Comments

    8 months ago

    A splendid old-fashioned action film, with all concerned giving it their best shot.A few people have objected to the average age of the actors in this film, from Burton to Kenneth Griffiths - but they don't seem to realise that the age of these mercernaries is the point. The Wild Geese is about a generation of men who demobbed from the Army after the Second World War, were unable to make peace work, and who sold their services as soldiers in the world's troublespots to the highest bidder. The late 1970's would have been the time of life that their age at last compromised their work, and the film is a recognition of the last of them.For me this film is like a beloved childhood toy, kept and never forgotten - when it aired recently on television I just didn't want it to end.Brilliant, gloriously sentimental and the anti-thesis of PC. 10/10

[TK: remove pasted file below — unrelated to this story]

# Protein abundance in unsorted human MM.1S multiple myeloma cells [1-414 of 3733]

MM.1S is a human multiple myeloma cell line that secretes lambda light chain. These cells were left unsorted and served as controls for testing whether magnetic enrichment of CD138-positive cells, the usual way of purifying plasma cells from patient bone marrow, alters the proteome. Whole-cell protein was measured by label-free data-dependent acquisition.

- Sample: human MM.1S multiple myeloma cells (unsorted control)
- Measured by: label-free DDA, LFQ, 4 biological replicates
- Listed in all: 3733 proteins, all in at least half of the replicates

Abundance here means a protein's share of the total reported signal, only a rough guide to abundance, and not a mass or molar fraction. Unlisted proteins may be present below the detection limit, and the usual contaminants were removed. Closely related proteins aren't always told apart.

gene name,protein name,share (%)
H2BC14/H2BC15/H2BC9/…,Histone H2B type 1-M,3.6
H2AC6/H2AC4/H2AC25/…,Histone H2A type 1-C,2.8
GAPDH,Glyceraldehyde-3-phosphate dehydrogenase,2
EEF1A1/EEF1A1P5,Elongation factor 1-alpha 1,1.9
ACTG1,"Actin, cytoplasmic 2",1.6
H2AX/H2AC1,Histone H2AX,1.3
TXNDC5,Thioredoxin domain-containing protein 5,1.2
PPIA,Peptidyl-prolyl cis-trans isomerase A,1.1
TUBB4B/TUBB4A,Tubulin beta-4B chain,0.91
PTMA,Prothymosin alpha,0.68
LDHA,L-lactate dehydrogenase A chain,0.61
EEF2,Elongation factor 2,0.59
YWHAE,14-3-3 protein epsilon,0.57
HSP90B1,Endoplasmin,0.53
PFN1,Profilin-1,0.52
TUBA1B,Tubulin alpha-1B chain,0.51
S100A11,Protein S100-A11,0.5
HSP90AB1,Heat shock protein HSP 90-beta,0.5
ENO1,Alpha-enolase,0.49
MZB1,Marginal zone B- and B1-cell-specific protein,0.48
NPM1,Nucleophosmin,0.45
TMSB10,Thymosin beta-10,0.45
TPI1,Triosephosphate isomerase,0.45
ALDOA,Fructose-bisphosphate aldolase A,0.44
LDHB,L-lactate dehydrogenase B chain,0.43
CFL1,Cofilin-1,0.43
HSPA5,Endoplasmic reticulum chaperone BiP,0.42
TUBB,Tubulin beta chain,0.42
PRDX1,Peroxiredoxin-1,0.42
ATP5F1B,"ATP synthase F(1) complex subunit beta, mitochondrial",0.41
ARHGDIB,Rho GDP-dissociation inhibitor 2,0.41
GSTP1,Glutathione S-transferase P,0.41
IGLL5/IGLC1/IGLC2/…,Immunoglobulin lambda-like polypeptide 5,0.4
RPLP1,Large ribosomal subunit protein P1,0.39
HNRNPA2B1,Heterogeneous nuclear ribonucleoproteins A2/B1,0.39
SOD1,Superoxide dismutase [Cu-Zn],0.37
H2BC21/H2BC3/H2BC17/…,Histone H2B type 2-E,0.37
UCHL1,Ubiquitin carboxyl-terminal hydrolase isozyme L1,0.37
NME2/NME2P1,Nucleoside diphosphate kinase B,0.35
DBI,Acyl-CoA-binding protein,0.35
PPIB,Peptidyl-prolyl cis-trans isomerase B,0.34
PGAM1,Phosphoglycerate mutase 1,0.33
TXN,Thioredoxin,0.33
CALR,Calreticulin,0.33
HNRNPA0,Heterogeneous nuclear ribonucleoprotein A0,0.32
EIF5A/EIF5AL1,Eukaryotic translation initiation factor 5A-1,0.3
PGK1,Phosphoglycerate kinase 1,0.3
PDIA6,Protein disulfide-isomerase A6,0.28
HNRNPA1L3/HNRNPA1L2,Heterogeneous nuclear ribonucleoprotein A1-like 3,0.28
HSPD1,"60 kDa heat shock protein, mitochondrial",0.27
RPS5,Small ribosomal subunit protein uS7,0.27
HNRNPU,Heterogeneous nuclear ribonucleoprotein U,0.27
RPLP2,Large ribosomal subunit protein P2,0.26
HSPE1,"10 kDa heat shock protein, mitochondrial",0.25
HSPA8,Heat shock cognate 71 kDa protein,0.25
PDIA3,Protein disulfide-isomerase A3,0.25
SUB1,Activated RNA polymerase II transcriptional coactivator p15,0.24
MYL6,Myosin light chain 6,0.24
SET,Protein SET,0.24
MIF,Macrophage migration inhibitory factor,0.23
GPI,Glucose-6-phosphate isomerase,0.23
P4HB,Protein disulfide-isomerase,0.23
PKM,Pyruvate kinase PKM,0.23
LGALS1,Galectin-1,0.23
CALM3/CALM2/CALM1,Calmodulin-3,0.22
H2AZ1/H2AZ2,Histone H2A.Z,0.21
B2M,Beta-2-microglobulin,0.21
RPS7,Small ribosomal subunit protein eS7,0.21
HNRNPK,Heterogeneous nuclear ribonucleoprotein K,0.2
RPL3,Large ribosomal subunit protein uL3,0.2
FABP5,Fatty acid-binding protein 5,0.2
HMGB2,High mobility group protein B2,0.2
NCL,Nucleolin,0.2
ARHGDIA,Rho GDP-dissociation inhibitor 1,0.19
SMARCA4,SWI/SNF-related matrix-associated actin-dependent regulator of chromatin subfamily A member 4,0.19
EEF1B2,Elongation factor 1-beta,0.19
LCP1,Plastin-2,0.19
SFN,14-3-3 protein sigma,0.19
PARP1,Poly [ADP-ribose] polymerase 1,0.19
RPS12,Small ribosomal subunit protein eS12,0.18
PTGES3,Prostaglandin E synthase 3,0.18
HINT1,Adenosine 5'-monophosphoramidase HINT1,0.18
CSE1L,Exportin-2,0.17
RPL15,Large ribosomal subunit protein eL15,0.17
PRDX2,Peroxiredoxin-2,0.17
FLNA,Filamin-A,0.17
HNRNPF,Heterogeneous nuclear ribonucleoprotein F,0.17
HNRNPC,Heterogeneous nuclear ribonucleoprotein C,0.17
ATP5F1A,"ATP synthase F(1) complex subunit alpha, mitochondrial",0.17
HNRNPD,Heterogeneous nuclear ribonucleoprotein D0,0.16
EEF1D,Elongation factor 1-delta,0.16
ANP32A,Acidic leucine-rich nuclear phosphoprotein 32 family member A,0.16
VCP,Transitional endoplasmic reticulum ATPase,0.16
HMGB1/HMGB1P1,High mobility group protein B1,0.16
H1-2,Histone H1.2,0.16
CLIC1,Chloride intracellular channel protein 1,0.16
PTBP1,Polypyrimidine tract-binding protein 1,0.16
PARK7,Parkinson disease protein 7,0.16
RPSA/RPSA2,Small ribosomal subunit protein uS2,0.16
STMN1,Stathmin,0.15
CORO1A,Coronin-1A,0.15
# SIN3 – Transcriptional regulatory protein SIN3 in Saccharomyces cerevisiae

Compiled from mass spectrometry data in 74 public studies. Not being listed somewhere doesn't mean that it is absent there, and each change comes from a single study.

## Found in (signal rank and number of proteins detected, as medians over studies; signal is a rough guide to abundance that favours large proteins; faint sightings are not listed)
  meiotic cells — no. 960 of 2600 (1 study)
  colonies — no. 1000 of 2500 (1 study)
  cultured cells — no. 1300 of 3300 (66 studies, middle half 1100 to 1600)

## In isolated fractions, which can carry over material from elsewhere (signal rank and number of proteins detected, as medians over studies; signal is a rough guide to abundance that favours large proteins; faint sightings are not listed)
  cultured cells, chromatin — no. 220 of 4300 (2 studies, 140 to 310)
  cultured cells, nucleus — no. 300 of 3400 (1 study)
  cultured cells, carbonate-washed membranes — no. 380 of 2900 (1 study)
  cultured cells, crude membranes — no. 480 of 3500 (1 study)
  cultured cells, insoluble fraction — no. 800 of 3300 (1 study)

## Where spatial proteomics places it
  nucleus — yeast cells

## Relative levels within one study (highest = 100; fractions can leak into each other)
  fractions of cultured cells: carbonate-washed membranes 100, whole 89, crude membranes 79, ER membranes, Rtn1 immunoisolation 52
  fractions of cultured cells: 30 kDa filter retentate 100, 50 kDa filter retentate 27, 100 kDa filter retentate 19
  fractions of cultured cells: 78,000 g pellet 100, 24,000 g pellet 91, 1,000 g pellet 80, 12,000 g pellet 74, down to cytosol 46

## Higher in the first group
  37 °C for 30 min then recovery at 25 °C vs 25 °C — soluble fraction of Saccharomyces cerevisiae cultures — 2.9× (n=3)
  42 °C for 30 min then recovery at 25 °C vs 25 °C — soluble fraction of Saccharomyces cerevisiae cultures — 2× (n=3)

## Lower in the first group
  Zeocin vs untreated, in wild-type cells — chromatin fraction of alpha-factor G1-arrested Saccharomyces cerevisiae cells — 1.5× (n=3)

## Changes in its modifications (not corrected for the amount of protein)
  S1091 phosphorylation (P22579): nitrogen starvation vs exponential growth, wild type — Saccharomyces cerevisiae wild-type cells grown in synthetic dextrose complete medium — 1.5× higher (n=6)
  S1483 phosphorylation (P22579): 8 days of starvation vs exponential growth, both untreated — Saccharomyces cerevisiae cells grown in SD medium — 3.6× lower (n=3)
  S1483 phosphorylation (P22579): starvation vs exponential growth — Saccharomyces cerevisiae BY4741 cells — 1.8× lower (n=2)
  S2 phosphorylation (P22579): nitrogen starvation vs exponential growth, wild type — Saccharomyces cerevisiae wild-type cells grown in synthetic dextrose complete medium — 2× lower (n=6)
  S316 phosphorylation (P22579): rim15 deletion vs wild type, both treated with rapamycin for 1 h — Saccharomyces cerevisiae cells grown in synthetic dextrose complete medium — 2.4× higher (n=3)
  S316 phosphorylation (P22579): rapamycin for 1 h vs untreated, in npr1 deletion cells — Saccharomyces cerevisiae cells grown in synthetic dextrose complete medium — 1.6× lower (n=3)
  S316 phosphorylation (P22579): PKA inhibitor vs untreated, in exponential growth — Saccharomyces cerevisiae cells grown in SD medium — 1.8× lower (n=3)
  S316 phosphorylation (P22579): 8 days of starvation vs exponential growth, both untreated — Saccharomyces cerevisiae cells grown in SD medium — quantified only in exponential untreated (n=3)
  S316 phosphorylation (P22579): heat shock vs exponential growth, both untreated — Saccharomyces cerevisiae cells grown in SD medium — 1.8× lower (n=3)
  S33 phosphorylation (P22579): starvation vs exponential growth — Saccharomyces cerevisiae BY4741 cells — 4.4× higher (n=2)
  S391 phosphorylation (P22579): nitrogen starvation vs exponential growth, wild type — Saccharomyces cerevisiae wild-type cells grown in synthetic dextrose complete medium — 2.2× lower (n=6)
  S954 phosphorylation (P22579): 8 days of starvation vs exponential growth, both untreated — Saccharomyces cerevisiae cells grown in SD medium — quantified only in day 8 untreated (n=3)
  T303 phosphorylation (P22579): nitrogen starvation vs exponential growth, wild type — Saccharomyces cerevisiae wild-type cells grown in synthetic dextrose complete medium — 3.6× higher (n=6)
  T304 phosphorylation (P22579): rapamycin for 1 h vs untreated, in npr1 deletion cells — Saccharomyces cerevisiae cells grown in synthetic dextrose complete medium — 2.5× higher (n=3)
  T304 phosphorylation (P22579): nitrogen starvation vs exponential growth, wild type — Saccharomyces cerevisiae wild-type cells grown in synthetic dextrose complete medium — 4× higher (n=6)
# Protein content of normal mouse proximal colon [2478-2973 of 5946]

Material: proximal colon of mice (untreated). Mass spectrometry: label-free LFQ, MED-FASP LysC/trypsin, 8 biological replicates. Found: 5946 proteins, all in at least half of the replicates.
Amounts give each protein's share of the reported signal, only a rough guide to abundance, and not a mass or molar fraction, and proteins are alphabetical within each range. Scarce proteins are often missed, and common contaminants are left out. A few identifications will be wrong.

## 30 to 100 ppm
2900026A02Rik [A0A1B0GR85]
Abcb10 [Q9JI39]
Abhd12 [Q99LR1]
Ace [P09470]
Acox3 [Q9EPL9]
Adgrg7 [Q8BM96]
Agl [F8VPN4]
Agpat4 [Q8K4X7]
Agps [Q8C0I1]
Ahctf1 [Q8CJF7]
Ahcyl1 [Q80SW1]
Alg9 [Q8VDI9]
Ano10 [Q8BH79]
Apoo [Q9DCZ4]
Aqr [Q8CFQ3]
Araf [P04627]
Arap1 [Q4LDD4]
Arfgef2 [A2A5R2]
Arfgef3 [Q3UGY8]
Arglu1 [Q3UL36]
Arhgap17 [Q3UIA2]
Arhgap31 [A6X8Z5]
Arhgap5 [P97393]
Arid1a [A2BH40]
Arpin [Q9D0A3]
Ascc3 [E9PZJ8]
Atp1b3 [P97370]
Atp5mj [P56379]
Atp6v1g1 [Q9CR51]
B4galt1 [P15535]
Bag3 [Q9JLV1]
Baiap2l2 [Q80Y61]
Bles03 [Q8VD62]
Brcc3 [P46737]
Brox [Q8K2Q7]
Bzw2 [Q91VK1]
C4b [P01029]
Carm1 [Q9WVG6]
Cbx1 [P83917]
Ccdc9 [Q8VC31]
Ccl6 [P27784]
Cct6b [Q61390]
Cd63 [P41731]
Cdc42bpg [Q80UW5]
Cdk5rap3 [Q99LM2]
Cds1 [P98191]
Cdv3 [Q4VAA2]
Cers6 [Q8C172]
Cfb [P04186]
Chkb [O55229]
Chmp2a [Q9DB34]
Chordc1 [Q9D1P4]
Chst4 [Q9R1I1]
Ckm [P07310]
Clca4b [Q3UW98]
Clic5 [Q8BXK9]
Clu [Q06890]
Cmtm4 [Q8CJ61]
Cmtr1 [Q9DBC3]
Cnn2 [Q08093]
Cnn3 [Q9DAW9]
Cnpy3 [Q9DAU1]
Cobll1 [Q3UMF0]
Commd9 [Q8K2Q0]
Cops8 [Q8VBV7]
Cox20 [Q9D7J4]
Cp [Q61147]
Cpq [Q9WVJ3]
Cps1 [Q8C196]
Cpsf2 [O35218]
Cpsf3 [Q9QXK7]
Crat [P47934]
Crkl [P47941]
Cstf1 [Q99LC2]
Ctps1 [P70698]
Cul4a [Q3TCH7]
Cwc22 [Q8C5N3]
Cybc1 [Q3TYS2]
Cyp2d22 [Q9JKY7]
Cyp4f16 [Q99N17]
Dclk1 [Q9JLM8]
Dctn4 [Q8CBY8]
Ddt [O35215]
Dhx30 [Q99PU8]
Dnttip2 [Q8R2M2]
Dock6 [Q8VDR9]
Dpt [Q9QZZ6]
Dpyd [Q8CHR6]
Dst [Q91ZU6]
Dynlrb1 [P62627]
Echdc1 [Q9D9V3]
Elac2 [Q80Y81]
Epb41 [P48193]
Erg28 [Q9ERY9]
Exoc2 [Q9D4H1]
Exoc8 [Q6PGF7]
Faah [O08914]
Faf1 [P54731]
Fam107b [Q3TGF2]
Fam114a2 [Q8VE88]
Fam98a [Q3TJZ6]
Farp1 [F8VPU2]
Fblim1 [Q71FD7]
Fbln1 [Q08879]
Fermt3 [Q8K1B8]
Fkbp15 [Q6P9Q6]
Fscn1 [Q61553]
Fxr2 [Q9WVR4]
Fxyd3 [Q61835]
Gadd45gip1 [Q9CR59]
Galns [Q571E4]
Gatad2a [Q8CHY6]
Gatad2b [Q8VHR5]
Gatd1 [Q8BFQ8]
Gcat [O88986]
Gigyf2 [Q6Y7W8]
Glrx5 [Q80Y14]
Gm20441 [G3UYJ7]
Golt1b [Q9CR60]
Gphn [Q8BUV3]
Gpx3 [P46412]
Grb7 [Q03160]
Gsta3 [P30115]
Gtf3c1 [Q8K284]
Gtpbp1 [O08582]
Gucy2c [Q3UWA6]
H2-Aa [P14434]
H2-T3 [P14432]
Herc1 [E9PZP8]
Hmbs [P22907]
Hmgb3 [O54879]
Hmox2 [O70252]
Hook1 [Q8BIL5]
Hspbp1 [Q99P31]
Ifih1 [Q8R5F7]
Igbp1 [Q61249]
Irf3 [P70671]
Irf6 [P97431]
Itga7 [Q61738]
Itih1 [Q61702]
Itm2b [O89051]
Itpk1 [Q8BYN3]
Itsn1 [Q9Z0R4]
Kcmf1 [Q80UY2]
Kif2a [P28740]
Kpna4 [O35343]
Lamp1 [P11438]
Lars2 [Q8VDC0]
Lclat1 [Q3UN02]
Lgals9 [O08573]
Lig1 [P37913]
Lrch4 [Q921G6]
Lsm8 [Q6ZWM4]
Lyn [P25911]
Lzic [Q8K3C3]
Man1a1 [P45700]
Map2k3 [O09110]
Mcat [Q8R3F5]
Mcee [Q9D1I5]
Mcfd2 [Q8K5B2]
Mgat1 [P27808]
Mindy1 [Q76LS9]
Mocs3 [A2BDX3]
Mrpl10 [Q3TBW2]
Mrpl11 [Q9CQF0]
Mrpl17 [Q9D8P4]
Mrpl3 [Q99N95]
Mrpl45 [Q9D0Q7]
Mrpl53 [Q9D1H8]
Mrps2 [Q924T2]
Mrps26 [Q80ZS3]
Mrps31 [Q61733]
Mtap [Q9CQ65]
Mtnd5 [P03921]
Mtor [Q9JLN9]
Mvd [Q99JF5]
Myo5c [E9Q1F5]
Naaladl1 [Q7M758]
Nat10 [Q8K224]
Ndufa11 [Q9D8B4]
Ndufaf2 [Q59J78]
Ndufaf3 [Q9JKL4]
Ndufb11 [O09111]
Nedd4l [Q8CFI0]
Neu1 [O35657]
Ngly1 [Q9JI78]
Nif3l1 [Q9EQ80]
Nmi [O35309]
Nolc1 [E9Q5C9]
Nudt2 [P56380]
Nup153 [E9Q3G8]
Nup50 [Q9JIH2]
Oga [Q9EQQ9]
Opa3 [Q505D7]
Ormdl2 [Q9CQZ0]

8 months ago